ISSN 2330-717X

Airbnb’s Commercial Listings Linked To Local Crime: How Self-Regulation Can Help


New research in the INFORMS journal Information Systems Research finds self-regulating is critical to reducing crime linked to Airbnb commercial listings. 


The study, “The Societal Impact of Sharing Economy Platform Self-Regulations – An Empirical Investigation,” examines concerns tied to the shared economy on how self-regulation can help protect people. More specifically, the research focuses on the societal impact of Airbnb listings on crime rates.

The work was conducted by Mehmet Eren Ahsen and Wencui Han both of the University of Illinois Urbana-Champaign, Xunyi Wang of Baylor University and Sunil Wattal of Temple University. The authors used policy changes that reduce the number of Airbnb listings and were able to test the impact of platform self-regulations on crime rates.

The research explored the impact of the home-sharing economy and patterns of increased local crime rates – an issue that the home-sharing industry has wrestled with for some time. The researchers considered scenarios where the policy changes in certain cities reduced the number of Airbnb listings, which enabled them to examine the impact of platform self-regulation on crime.

“Although removing commercial listings from home-sharing sites might reduce crime rates, this does not have the same effect in low-income areas,” says Ahsen, an assistant professor of business administration in the Gies College of Business at the University of Illinois Urbana-Champaign.

“It can be challenging to strike a balance between promoting innovation and protecting consumer welfare. The research shows that platform self-regulation might help achieve this goal,” says Han, also a professor in the Gies College of Business.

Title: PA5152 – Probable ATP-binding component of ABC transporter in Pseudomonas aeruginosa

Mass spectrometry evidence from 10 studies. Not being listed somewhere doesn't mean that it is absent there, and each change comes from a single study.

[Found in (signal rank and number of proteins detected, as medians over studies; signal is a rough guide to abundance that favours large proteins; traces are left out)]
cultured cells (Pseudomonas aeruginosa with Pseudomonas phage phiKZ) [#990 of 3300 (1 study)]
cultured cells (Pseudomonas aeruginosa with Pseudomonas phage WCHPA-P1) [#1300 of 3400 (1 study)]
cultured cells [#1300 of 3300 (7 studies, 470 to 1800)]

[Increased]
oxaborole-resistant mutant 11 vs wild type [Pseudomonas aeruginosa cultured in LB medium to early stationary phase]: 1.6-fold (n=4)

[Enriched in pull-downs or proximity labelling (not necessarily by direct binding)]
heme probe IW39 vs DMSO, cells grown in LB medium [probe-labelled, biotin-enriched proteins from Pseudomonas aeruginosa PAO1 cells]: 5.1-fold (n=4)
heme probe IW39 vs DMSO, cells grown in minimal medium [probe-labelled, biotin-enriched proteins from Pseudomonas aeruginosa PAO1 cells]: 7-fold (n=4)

“The self-regulations showed a reduction in crimes that include assault, robbery and burglary, but interestingly, an increase in theft incidents,” says Wang, a professor in the Hankamer School of Business at Baylor.

“What we were able to conclude is that the average crime rates reduced by roughly 5% in areas that are not low-income,” says Wattal, professor of management information systems in the Fox School of Business at Temple. “While the sharing economy can improve people’s lives, it seems clear that home-sharing platforms will do well for all affected if they self-regulate.” 

Airbnb has worked with municipalities worldwide to create self-regulations that support responsible home sharing and the integrity of the permanent housing market.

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